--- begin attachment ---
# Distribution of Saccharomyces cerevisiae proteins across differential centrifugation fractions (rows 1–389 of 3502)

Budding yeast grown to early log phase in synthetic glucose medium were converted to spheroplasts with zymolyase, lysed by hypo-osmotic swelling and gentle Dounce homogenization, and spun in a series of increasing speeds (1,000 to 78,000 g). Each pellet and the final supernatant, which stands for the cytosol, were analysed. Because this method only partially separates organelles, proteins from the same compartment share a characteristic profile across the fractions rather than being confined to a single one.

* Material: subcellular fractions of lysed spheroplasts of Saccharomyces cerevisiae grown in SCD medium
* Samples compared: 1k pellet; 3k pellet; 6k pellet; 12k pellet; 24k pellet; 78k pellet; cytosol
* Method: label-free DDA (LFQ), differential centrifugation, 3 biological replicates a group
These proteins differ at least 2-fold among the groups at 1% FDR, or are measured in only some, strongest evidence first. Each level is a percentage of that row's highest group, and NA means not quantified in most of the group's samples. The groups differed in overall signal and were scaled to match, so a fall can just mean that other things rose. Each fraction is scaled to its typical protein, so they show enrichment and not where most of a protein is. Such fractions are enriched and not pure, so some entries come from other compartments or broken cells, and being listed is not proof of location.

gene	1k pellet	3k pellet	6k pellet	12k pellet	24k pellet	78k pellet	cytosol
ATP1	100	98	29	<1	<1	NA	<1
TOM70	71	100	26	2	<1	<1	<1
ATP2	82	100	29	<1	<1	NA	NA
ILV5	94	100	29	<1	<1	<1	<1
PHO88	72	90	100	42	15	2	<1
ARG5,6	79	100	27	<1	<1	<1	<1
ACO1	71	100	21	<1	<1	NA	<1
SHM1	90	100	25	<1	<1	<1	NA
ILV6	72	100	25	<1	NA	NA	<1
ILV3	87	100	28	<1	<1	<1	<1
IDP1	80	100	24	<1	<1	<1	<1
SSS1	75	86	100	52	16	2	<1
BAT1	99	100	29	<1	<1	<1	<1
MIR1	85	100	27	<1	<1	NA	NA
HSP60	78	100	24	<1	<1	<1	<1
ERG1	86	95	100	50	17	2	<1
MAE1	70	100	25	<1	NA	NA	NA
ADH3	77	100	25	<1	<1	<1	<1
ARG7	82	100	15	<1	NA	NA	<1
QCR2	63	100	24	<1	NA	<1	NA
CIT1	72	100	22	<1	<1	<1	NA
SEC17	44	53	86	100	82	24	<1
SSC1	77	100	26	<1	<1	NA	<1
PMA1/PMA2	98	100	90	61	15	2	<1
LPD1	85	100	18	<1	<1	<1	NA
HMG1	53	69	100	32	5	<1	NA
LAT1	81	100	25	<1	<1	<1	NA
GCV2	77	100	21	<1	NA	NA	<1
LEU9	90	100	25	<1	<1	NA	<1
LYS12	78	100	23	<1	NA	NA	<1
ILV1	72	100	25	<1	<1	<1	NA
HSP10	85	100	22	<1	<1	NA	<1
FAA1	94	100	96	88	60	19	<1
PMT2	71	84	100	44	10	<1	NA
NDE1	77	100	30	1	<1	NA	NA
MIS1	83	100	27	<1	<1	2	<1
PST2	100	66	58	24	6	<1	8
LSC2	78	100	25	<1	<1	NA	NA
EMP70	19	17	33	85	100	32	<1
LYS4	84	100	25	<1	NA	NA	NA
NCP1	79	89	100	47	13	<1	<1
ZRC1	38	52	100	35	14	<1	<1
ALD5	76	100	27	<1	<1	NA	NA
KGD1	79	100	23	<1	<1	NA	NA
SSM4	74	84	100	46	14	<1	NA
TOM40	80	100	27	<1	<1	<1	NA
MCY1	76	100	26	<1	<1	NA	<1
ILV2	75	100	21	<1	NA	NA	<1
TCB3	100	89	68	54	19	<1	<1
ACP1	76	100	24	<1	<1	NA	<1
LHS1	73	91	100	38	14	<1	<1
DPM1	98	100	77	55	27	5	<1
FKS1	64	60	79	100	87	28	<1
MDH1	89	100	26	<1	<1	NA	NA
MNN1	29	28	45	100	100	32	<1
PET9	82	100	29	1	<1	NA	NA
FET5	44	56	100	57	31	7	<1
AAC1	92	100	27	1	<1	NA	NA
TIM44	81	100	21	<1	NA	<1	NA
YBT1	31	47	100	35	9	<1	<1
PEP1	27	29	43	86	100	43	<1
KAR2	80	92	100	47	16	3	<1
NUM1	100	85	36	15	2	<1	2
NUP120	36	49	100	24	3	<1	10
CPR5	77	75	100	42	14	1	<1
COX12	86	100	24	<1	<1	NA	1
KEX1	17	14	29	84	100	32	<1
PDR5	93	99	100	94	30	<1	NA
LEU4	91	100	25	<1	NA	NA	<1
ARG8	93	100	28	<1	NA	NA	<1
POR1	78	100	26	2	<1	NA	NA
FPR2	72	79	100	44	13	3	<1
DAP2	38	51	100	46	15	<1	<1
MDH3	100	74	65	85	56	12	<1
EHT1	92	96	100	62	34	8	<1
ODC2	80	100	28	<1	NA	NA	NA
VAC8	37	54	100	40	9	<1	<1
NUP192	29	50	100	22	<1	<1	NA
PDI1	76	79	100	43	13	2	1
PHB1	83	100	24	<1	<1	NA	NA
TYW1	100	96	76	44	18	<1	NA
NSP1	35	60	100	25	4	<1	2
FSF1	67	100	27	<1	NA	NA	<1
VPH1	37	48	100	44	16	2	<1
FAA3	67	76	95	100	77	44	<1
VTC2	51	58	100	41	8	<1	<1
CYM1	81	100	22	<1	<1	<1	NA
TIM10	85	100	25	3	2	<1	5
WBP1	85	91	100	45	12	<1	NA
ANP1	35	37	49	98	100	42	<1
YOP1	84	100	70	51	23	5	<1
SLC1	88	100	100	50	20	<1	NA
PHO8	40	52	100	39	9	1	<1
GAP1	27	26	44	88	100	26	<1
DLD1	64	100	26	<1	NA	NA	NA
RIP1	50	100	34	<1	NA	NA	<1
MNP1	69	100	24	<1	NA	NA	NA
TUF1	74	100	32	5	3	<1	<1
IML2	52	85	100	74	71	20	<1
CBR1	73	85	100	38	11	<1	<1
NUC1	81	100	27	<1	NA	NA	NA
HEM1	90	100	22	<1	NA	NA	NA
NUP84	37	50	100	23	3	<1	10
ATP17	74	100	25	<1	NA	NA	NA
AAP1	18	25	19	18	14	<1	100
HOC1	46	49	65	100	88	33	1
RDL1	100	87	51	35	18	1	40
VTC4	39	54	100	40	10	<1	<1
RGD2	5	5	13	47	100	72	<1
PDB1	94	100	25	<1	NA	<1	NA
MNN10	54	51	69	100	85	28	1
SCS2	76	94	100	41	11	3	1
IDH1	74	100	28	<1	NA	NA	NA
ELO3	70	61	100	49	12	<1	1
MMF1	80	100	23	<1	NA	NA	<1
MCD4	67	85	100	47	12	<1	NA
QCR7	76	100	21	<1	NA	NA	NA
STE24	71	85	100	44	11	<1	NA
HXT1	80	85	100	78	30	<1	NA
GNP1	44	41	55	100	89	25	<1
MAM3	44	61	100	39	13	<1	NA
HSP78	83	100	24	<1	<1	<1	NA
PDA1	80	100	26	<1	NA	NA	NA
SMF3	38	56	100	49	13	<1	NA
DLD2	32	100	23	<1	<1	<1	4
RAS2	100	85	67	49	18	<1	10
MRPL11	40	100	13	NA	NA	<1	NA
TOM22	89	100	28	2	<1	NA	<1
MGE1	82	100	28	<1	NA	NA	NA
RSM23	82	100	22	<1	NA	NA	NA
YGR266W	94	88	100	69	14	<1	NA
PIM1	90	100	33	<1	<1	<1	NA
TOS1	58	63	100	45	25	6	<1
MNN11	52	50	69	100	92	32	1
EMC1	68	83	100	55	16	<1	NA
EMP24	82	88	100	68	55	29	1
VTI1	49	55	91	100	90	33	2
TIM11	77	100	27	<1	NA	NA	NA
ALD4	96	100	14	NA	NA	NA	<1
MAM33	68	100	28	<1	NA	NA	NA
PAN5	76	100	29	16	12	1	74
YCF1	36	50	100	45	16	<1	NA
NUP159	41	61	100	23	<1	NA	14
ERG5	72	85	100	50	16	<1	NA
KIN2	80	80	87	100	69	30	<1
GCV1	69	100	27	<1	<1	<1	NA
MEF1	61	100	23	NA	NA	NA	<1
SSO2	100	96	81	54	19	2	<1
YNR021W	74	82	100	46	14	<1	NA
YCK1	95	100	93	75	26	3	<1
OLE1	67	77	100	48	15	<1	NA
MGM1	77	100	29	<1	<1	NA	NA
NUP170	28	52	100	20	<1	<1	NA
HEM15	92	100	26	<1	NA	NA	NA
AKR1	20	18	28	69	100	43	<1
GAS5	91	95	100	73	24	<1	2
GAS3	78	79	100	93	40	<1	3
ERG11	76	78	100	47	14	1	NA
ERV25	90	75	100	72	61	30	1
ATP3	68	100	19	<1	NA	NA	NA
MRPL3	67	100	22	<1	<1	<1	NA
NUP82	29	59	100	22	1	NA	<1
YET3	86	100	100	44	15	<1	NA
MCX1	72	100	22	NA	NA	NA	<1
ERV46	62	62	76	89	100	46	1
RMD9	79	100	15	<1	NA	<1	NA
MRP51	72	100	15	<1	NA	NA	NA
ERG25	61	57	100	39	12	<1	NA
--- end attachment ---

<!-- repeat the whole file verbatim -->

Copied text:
# Distribution of Saccharomyces cerevisiae proteins across differential centrifugation fractions (rows 1–389 of 3502)

Budding yeast grown to early log phase in synthetic glucose medium were converted to spheroplasts with zymolyase, lysed by hypo-osmotic swelling and gentle Dounce homogenization, and spun in a series of increasing speeds (1,000 to 78,000 g). Each pellet and the final supernatant, which stands for the cytosol, were analysed. Because this method only partially separates organelles, proteins from the same compartment share a characteristic profile across the fractions rather than being confined to a single one.

* Material: subcellular fractions of lysed spheroplasts of Saccharomyces cerevisiae grown in SCD medium
* Samples compared: 1k pellet; 3k pellet; 6k pellet; 12k pellet; 24k pellet; 78k pellet; cytosol
* Method: label-free DDA (LFQ), differential centrifugation, 3 biological replicates a group
These proteins differ at least 2-fold among the groups at 1% FDR, or are measured in only some, strongest evidence first. Each level is a percentage of that row's highest group, and NA means not quantified in most of the group's samples. The groups differed in overall signal and were scaled to match, so a fall can just mean that other things rose. Each fraction is scaled to its typical protein, so they show enrichment and not where most of a protein is. Such fractions are enriched and not pure, so some entries come from other compartments or broken cells, and being listed is not proof of location.

gene	1k pellet	3k pellet	6k pellet	12k pellet	24k pellet	78k pellet	cytosol
ATP1	100	98	29	<1	<1	NA	<1
TOM70	71	100	26	2	<1	<1	<1
ATP2	82	100	29	<1	<1	NA	NA
ILV5	94	100	29	<1	<1	<1	<1
PHO88	72	90	100	42	15	2	<1
ARG5,6	79	100	27	<1	<1	<1	<1
ACO1	71	100	21	<1	<1	NA	<1
SHM1	90	100	25	<1	<1	<1	NA
ILV6	72	100	25	<1	NA	NA	<1
ILV3	87	100	28	<1	<1	<1	<1
IDP1	80	100	24	<1	<1	<1	<1
SSS1	75	86	100	52	16	2	<1
BAT1	99	100	29	<1	<1	<1	<1
MIR1	85	100	27	<1	<1	NA	NA
HSP60	78	100	24	<1	<1	<1	<1
ERG1	86	95	100	50	17	2	<1
MAE1	70	100	25	<1	NA	NA	NA
ADH3	77	100	25	<1	<1	<1	<1
ARG7	82	100	15	<1	NA	NA	<1
QCR2	63	100	24	<1	NA	<1	NA
CIT1	72	100	22	<1	<1	<1	NA
SEC17	44	53	86	100	82	24	<1
SSC1	77	100	26	<1	<1	NA	<1
PMA1/PMA2	98	100	90	61	15	2	<1
LPD1	85	100	18	<1	<1	<1	NA
HMG1	53	69	100	32	5	<1	NA
LAT1	81	100	25	<1	<1	<1	NA
GCV2	77	100	21	<1	NA	NA	<1
LEU9	90	100	25	<1	<1	NA	<1
LYS12	78	100	23	<1	NA	NA	<1
ILV1	72	100	25	<1	<1	<1	NA
HSP10	85	100	22	<1	<1	NA	<1
FAA1	94	100	96	88	60	19	<1
PMT2	71	84	100	44	10	<1	NA
NDE1	77	100	30	1	<1	NA	NA
MIS1	83	100	27	<1	<1	2	<1
PST2	100	66	58	24	6	<1	8
LSC2	78	100	25	<1	<1	NA	NA
EMP70	19	17	33	85	100	32	<1
LYS4	84	100	25	<1	NA	NA	NA
NCP1	79	89	100	47	13	<1	<1
ZRC1	38	52	100	35	14	<1	<1
ALD5	76	100	27	<1	<1	NA	NA
KGD1	79	100	23	<1	<1	NA	NA
SSM4	74	84	100	46	14	<1	NA
TOM40	80	100	27	<1	<1	<1	NA
MCY1	76	100	26	<1	<1	NA	<1
ILV2	75	100	21	<1	NA	NA	<1
TCB3	100	89	68	54	19	<1	<1
ACP1	76	100	24	<1	<1	NA	<1
LHS1	73	91	100	38	14	<1	<1
DPM1	98	100	77	55	27	5	<1
FKS1	64	60	79	100	87	28	<1
MDH1	89	100	26	<1	<1	NA	NA
MNN1	29	28	45	100	100	32	<1
PET9	82	100	29	1	<1	NA	NA
FET5	44	56	100	57	31	7	<1
AAC1	92	100	27	1	<1	NA	NA
TIM44	81	100	21	<1	NA	<1	NA
YBT1	31	47	100	35	9	<1	<1
PEP1	27	29	43	86	100	43	<1
KAR2	80	92	100	47	16	3	<1
NUM1	100	85	36	15	2	<1	2
NUP120	36	49	100	24	3	<1	10
CPR5	77	75	100	42	14	1	<1
COX12	86	100	24	<1	<1	NA	1
KEX1	17	14	29	84	100	32	<1
PDR5	93	99	100	94	30	<1	NA
LEU4	91	100	25	<1	NA	NA	<1
ARG8	93	100	28	<1	NA	NA	<1
POR1	78	100	26	2	<1	NA	NA
FPR2	72	79	100	44	13	3	<1
DAP2	38	51	100	46	15	<1	<1
MDH3	100	74	65	85	56	12	<1
EHT1	92	96	100	62	34	8	<1
ODC2	80	100	28	<1	NA	NA	NA
VAC8	37	54	100	40	9	<1	<1
NUP192	29	50	100	22	<1	<1	NA
PDI1	76	79	100	43	13	2	1
PHB1	83	100	24	<1	<1	NA	NA
TYW1	100	96	76	44	18	<1	NA
NSP1	35	60	100	25	4	<1	2
FSF1	67	100	27	<1	NA	NA	<1
VPH1	37	48	100	44	16	2	<1
FAA3	67	76	95	100	77	44	<1
VTC2	51	58	100	41	8	<1	<1
CYM1	81	100	22	<1	<1	<1	NA
TIM10	85	100	25	3	2	<1	5
WBP1	85	91	100	45	12	<1	NA
ANP1	35	37	49	98	100	42	<1
YOP1	84	100	70	51	23	5	<1
SLC1	88	100	100	50	20	<1	NA
PHO8	40	52	100	39	9	1	<1
GAP1	27	26	44	88	100	26	<1
DLD1	64	100	26	<1	NA	NA	NA
RIP1	50	100	34	<1	NA	NA	<1
MNP1	69	100	24	<1	NA	NA	NA
TUF1	74	100	32	5	3	<1	<1
IML2	52	85	100	74	71	20	<1
CBR1	73	85	100	38	11	<1	<1
NUC1	81	100	27	<1	NA	NA	NA
HEM1	90	100	22	<1	NA	NA	NA
NUP84	37	50	100	23	3	<1	10
ATP17	74	100	25	<1	NA	NA	NA
AAP1	18	25	19	18	14	<1	100
HOC1	46	49	65	100	88	33	1
RDL1	100	87	51	35	18	1	40
VTC4	39	54	100	40	10	<1	<1
RGD2	5	5	13	47	100	72	<1
PDB1	94	100	25	<1	NA	<1	NA
MNN10	54	51	69	100	85	28	1
SCS2	76	94	100	41	11	3	1
IDH1	74	100	28	<1	NA	NA	NA
ELO3	70	61	100	49	12	<1	1
MMF1	80	100	23	<1	NA	NA	<1
MCD4	67	85	100	47	12	<1	NA
QCR7	76	100	21	<1	NA	NA	NA
STE24	71	85	100	44	11	<1	NA
HXT1	80	85	100	78	30	<1	NA
GNP1	44	41	55	100	89	25	<1
MAM3	44	61	100	39	13	<1	NA
HSP78	83	100	24	<1	<1	<1	NA
PDA1	80	100	26	<1	NA	NA	NA
SMF3	38	56	100	49	13	<1	NA
DLD2	32	100	23	<1	<1	<1	4
RAS2	100	85	67	49	18	<1	10
MRPL11	40	100	13	NA	NA	<1	NA
TOM22	89	100	28	2	<1	NA	<1
MGE1	82	100	28	<1	NA	NA	NA
RSM23	82	100	22	<1	NA	NA	NA
YGR266W	94	88	100	69	14	<1	NA
PIM1	90	100	33	<1	<1	<1	NA
TOS1	58	63	100	45	25	6	<1
MNN11	52	50	69	100	92	32	1
EMC1	68	83	100	55	16	<1	NA
EMP24	82	88	100	68	55	29	1
VTI1	49	55	91	100	90	33	2
TIM11	77	100	27	<1	NA	NA	NA
ALD4	96	100	14	NA	NA	NA	<1
MAM33	68	100	28	<1	NA	NA	NA
PAN5	76	100	29	16	12	1	74
YCF1	36	50	100	45	16	<1	NA
NUP159	41	61	100	23	<1	NA	14
ERG5	72	85	100	50	16	<1	NA
KIN2	80	80	87	100	69	30	<1
GCV1	69	100	27	<1	<1	<1	NA
MEF1	61	100	23	NA	NA	NA	<1
SSO2	100	96	81	54	19	2	<1
YNR021W	74	82	100	46	14	<1	NA
YCK1	95	100	93	75	26	3	<1
OLE1	67	77	100	48	15	<1	NA
MGM1	77	100	29	<1	<1	NA	NA
NUP170	28	52	100	20	<1	<1	NA
HEM15	92	100	26	<1	NA	NA	NA
AKR1	20	18	28	69	100	43	<1
GAS5	91	95	100	73	24	<1	2
GAS3	78	79	100	93	40	<1	3
ERG11	76	78	100	47	14	1	NA
ERV25	90	75	100	72	61	30	1
ATP3	68	100	19	<1	NA	NA	NA
MRPL3	67	100	22	<1	<1	<1	NA
NUP82	29	59	100	22	1	NA	<1
YET3	86	100	100	44	15	<1	NA
MCX1	72	100	22	NA	NA	NA	<1
ERV46	62	62	76	89	100	46	1
RMD9	79	100	15	<1	NA	<1	NA
MRP51	72	100	15	<1	NA	NA	NA
ERG25	61	57	100	39	12	<1	NA